EDITORS’ NOTE: Today is the third day in a week-long series of columns on biblical doctrine by former LifeWay Christian Resources President Jimmy Draper. The series coincides with “Baptist Doctrine Study” week within the Southern Baptist Convention.
NASHVILLE, Tenn. (BP)–I was once told that most, if not all, Christians are plagued with one or more curses, and that until these curses are broken we can expect all sorts of serious problems in our lives.
A few of the indications that Christians live under curses, according to some, are mental and emotional breakdowns, chronic illnesses, miscarriages, marriage and family problems, financial difficulties, headaches or even being clumsy and accident prone. One proponent of this teaching holds that curses touch the life of every person.
It’s also been said that if these curses are not broken, they are passed down from generation to generation indefinitely. Thus, I may suffer for a curse placed upon my ancestors. We are told that our words can cause a curse. Tell a child he is a poor student, and he will be. Tell your husband that he looks sick, and he will be.
The claim is that we unintentionally can put a curse on ourselves or others simply by the improper use of our words. If only these curses could be broken we could be restored physically, mentally, emotionally and spiritually.
But what is the biblical response to all of this? All true curses in the Bible were invoked by God or in behalf of God by His prophets or apostles. This is very important. Satan and demons are real and they are working against believers, but no curse is attributed to Satan anywhere in the Bible. So there is, in fact, no such thing as a Satanic or demonic curse.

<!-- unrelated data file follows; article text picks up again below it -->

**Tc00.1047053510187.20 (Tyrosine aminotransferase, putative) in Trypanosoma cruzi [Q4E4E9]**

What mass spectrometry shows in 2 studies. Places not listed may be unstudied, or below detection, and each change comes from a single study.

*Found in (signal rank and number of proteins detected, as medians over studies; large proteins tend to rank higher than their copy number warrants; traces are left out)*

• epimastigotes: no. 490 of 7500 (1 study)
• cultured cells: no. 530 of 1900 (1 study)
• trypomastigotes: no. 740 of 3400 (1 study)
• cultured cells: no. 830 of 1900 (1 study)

When God pronounced a curse in the Bible, it was a divine judgment upon sin. No human being could break a curse pronounced by God; he could only submit to it and repent under it. Sometimes the curse or judgment was pronounced by the servant of God as in Deuteronomy 27-28. Blessing or cursing in life was all conditioned upon the people’s obedience to God. When God’s people obeyed Him, He blessed them. Whey they disobeyed Him, He brought divine judgment or discipline upon them. It is the same today for us.
This curse of God is not a curse in the sense of an evil spell, but simply the judgment of God. The proper response to the judgment of God is repentance, not exorcism. The Apostle Paul even pronounced a curse in Galatians 1:8-9 as an act of judgment upon false doctrine.
Sometimes the curse of God referred to the judged thing itself. For instance, in Deuteronomy 7:26 the Israelites were told to not bring an “abhorrent” or “cursed” thing into the house. In Joshua 6 the children of Israel were warned about taking plunder from Jericho — and injunction Achan violated. The people then became the object of God’s judgment because of Achan’s disobedience. These curses are real — genuine. But they were divine curses, a synonym for divine judgment, not a curse from Satan.
There are no examples in the Old Testament or New Testament of a saved person who was under a Satanic curse which had to be broken by some kind of Christian exorcism, and there are no instructions in Scripture about how to conduct such an exorcism. If this was one of the major problems facing Christians, surely God would have given us clear instructions about how to deal with it.
Most conclusions about the need to exorcise curses are drawn by teachers of this false doctrine through their own personal experiences, rather than from biblical theology. God alone truly “curses” and it is a revelation of His justice when His people have failed to respond to Him in absolute obedience.